Miles Franklin 2021 Award Winner

Genre: Fiction

Erica Marsden’s son, an artist, has been imprisoned for homicidal negligence. In a state of grief, Erica cuts off all ties to family and friends, and retreats to a quiet hamlet on the south-east coast near the prison where he is serving his sentence. There, in a rundown shack, she obsesses over creating a labyrinth by the ocean. To build it – to find a way out of her quandary – Erica will need the help of strangers. And that will require her to trust, and to reckon with her past. The Labyrinth is a hypnotic story of guilt and denial, of the fraught relationship between parents and children, that is also a meditation on how art can both be ruthlessly destructive and restore sanity. It shows Amanda Lohrey to be at the peak of her powers.

‘A deeply meditative book…[Amanda Lohrey’s] writing here is beautifully layered, rich in imagery and meaning, without ever being laboured…The Labyrinth offers a pull towards the unknown and a comfort in solitude. It is a sharply tuned novel, a sprawling narrative that resists rigid expectations, instead allowing those who inhabit the pages to surrender themselves to the mode of “reversible destiny” that it is constructed around.’ —Guardian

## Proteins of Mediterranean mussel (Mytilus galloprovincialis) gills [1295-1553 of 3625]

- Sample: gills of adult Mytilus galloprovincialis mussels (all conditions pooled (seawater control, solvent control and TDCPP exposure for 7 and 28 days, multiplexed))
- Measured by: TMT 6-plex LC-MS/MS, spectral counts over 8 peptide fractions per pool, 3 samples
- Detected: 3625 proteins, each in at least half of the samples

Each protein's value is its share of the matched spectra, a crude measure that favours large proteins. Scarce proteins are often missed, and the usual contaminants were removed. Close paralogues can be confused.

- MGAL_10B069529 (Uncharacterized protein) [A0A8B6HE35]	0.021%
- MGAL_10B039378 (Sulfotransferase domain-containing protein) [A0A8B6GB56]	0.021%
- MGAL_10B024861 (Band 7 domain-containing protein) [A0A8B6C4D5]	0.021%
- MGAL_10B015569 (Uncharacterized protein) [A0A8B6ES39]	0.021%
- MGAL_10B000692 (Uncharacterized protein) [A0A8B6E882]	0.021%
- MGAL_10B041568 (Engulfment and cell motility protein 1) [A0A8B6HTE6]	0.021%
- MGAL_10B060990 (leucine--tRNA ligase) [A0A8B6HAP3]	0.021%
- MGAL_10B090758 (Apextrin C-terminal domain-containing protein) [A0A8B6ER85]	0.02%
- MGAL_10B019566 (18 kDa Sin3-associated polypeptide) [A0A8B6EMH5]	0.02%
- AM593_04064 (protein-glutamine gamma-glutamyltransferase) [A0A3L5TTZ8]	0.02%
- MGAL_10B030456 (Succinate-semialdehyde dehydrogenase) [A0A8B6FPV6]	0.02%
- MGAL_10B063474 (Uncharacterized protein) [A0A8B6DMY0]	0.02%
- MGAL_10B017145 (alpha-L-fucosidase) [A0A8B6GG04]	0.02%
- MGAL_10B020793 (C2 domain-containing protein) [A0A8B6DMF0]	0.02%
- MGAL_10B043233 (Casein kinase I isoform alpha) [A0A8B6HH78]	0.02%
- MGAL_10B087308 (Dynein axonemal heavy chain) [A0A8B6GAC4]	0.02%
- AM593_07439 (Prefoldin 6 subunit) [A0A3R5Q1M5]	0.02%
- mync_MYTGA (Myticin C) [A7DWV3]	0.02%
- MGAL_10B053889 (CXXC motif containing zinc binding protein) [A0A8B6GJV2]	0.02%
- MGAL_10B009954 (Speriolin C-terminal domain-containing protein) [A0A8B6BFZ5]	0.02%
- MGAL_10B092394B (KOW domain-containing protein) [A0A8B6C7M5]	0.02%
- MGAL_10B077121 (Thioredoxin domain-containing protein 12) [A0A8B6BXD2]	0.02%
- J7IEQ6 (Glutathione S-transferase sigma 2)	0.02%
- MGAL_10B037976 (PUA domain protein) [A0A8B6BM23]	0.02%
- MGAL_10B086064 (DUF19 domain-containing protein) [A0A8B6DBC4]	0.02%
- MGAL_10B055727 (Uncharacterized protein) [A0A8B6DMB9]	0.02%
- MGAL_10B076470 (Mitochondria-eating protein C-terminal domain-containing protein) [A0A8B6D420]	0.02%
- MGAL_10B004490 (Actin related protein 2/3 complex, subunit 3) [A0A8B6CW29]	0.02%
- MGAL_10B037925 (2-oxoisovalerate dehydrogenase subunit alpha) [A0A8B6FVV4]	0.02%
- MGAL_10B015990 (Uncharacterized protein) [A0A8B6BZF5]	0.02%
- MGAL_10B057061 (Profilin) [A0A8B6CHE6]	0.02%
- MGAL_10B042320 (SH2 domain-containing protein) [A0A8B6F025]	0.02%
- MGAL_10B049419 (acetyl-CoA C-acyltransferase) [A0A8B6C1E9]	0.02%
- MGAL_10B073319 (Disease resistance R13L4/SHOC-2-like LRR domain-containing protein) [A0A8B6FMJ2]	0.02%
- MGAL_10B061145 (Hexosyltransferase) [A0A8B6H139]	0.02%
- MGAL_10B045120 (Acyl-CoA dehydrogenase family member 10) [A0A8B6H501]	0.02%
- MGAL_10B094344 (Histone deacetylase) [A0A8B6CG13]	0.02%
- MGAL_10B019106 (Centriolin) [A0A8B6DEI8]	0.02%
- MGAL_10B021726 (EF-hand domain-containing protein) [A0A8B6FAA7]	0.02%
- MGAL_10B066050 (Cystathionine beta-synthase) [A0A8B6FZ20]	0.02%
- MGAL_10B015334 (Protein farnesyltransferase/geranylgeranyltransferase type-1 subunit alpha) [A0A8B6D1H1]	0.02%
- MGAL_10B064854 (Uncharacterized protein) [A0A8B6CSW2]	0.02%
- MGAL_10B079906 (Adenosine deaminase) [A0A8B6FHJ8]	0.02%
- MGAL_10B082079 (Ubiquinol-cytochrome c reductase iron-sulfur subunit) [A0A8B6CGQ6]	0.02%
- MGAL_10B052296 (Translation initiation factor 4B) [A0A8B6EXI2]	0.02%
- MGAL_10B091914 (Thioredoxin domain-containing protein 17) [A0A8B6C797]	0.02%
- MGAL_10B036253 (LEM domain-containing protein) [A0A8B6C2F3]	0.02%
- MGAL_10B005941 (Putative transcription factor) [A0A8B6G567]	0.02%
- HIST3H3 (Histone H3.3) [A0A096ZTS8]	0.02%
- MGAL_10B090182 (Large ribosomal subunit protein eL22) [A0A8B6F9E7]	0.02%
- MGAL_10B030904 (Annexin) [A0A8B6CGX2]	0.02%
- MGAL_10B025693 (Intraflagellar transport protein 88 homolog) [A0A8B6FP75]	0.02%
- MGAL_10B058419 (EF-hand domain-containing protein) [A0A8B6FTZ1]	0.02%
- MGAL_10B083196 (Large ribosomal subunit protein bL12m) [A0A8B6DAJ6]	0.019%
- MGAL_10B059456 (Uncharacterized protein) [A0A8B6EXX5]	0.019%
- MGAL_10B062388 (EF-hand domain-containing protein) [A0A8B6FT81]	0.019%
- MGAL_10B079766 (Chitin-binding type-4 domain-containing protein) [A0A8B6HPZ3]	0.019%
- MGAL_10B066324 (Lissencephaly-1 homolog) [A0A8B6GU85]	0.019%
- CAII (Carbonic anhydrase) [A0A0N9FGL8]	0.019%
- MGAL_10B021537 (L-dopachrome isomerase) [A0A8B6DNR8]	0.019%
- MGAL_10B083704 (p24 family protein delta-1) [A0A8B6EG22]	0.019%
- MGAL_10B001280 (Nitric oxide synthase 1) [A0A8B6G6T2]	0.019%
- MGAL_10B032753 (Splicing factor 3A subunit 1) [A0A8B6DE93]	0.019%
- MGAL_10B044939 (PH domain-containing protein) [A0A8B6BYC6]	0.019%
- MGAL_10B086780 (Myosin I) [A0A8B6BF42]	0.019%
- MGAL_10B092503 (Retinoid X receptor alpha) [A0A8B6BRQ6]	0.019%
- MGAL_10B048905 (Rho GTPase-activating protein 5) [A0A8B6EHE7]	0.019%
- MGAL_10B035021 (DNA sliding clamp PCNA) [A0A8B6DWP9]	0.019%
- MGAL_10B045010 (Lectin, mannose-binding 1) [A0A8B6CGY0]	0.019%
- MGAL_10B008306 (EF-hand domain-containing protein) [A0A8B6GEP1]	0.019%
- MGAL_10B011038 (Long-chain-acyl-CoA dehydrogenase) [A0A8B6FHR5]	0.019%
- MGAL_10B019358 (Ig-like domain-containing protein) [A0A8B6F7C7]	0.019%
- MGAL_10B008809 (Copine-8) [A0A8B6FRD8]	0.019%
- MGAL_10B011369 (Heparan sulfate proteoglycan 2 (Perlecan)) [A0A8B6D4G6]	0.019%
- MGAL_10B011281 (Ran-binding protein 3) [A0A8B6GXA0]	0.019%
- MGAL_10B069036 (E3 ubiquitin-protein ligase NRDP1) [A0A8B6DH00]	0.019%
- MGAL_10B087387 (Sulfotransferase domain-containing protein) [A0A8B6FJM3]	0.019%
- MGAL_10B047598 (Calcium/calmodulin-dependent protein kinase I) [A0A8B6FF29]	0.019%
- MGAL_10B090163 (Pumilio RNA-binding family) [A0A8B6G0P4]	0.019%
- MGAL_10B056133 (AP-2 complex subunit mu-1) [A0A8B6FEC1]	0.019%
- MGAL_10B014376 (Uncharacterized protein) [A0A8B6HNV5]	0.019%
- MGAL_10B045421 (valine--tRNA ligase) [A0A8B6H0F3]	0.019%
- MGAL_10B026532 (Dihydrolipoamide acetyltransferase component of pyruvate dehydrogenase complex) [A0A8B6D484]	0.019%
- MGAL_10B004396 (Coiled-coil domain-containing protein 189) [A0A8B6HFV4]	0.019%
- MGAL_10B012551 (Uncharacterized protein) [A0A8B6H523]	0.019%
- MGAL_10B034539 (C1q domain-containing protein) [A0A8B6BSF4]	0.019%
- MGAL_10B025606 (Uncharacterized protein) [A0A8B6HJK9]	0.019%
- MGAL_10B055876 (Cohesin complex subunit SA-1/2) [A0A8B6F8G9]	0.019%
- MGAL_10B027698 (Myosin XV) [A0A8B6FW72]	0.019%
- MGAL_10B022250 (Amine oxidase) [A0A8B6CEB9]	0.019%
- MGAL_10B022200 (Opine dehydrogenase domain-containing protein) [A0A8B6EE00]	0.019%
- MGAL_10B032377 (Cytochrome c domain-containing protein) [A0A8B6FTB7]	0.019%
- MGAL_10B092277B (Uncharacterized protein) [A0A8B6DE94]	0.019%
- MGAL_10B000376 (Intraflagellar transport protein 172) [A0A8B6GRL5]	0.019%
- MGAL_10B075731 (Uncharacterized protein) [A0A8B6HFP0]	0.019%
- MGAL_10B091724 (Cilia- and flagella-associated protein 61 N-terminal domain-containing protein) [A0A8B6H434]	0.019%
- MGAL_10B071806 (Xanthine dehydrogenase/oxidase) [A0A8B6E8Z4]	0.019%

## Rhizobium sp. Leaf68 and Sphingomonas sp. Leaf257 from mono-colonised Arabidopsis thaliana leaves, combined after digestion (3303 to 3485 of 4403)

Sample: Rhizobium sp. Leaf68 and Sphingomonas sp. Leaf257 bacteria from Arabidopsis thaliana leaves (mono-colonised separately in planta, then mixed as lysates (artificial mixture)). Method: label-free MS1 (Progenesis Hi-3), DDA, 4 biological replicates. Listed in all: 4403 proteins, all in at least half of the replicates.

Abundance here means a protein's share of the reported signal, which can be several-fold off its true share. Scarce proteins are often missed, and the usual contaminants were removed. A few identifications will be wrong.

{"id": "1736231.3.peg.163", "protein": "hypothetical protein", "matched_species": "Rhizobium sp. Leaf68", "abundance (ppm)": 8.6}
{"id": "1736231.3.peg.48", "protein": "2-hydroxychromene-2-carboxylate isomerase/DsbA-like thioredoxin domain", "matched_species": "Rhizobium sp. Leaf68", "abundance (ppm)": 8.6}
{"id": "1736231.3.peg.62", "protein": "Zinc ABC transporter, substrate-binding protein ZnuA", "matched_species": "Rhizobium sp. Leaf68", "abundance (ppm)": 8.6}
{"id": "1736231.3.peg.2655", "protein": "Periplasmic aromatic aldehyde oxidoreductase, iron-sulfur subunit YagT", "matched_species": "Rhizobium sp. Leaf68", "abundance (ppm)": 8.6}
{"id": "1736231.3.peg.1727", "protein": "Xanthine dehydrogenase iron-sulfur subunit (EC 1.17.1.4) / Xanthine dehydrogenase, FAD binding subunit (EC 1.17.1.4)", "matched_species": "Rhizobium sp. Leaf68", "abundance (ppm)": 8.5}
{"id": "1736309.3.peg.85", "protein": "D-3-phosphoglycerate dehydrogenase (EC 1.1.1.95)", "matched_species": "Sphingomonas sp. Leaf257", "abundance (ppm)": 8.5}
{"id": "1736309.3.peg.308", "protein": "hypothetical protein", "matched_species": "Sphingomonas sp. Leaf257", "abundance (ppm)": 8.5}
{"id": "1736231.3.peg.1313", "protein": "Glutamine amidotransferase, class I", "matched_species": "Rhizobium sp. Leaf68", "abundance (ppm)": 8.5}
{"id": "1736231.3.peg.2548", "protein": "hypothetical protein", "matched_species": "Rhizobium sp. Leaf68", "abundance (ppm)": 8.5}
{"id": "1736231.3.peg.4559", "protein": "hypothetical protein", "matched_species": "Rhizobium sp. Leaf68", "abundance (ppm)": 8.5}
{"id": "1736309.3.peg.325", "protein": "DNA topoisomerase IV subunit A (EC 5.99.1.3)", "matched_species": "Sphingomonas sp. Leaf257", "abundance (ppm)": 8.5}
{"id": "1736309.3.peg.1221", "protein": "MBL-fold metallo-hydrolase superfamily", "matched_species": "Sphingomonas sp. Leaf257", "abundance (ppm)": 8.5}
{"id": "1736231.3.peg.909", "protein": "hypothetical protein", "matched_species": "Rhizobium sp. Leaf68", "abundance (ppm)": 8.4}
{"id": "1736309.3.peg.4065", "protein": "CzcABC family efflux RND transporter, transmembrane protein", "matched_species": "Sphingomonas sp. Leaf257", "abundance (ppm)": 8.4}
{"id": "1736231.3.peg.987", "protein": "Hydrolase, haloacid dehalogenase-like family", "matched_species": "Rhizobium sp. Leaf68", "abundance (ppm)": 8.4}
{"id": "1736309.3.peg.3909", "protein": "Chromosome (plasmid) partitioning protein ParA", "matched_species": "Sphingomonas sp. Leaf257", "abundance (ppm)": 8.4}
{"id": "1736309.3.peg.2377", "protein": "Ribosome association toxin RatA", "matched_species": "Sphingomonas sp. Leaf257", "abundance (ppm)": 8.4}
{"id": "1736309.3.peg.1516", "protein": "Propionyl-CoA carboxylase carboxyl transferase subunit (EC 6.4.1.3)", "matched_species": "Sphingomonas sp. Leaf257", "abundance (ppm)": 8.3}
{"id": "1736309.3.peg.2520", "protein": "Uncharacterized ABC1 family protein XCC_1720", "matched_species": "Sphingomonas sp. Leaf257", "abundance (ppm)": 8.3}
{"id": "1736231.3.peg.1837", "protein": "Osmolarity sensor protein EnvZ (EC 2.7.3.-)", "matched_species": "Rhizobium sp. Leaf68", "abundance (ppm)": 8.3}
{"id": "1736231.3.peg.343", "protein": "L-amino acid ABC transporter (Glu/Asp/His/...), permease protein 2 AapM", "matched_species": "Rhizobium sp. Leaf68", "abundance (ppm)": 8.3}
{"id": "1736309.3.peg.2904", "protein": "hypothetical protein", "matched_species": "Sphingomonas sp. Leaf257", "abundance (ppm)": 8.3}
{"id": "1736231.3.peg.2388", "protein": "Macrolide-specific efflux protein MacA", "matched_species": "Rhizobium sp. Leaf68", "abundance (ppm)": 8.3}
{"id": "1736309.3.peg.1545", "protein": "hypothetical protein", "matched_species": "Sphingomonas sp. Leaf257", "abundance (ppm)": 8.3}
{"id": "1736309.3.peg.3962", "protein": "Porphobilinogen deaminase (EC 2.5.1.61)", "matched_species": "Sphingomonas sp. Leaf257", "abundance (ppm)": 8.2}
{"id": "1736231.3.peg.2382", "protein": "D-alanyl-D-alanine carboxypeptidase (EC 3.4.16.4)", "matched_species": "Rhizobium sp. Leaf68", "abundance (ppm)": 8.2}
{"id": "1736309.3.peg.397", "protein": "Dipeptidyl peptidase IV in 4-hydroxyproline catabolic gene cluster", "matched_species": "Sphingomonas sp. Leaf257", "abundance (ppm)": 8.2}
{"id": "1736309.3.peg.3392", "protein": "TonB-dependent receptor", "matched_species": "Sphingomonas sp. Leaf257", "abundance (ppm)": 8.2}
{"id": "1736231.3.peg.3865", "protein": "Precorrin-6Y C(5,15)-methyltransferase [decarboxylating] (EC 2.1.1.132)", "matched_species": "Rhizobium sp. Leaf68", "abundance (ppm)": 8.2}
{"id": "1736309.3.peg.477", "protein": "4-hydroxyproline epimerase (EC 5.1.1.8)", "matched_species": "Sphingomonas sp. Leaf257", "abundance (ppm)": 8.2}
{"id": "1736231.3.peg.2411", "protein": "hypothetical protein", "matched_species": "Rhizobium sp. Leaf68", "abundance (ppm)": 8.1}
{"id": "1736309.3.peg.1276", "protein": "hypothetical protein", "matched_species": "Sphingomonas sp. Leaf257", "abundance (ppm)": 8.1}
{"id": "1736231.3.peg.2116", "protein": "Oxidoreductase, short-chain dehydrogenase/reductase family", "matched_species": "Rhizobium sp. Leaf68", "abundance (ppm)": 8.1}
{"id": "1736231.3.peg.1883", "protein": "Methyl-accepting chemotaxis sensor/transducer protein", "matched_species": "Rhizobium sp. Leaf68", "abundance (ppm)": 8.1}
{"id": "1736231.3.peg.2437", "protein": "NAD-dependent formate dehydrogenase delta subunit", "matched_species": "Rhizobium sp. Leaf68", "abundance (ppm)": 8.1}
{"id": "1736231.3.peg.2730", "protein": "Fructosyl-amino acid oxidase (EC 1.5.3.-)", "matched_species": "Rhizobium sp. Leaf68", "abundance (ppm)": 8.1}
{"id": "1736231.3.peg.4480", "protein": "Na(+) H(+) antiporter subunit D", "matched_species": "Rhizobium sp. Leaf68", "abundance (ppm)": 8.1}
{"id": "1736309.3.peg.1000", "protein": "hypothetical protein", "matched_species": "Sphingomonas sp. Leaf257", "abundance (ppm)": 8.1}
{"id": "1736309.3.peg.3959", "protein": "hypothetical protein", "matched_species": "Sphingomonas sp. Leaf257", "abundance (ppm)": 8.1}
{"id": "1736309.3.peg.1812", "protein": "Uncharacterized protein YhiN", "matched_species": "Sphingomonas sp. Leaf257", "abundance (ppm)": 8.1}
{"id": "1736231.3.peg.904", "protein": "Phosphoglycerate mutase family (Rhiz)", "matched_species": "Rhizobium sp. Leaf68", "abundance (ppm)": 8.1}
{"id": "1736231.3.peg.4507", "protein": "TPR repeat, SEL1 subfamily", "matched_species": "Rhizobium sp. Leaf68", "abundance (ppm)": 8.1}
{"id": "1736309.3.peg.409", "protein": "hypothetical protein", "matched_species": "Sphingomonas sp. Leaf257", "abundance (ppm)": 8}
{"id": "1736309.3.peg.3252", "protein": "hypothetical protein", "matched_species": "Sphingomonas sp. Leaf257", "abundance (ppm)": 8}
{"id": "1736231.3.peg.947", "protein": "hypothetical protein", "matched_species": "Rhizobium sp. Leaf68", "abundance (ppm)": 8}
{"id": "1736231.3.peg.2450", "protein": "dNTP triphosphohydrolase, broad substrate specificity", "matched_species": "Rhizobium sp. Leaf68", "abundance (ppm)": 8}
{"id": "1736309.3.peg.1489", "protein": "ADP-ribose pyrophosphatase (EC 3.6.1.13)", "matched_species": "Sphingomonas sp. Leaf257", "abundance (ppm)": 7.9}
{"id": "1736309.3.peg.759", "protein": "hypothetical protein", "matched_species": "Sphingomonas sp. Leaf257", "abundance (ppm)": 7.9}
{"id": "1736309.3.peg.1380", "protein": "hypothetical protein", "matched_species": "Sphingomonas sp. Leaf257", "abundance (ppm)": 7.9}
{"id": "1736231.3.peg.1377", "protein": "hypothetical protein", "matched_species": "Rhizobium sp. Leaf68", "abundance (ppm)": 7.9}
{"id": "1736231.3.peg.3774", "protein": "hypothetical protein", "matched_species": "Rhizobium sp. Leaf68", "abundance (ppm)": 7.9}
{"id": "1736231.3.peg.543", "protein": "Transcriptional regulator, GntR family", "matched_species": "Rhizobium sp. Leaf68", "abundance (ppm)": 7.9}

‘Fluid, dream-like…Lohrey’s novel is beautifully written and compellingly personal.’ —Otago Daily Times 

‘My novel of the year, full stop…A story told without a syllable of excess sentiment or false feeling, yet which sails full square into the mystic.’ — Geordie Williamson, Australian

‘Lohrey brings all her skill to this compelling and contemplative novel, which will linger in your mind long after you read the final page.’ —Claire Nichols, ABC RN

‘This is a beautiful, understated story of a woman reconciling her guilt following her troubled son’s incarceration in a high security prison. After moving nearby to a rundown shack by the beach, Erica gradually begins to let down her guard amongst the small community she finds herself surrounded by. A potent dream inspires a preoccupation with building a labyrinth and she employs the advice and expertise of those around her to realise this project. Lohrey’s writing is eloquent and thoughtful, The Labyrinth was a joy to read. – Ramona, MACLEAN’S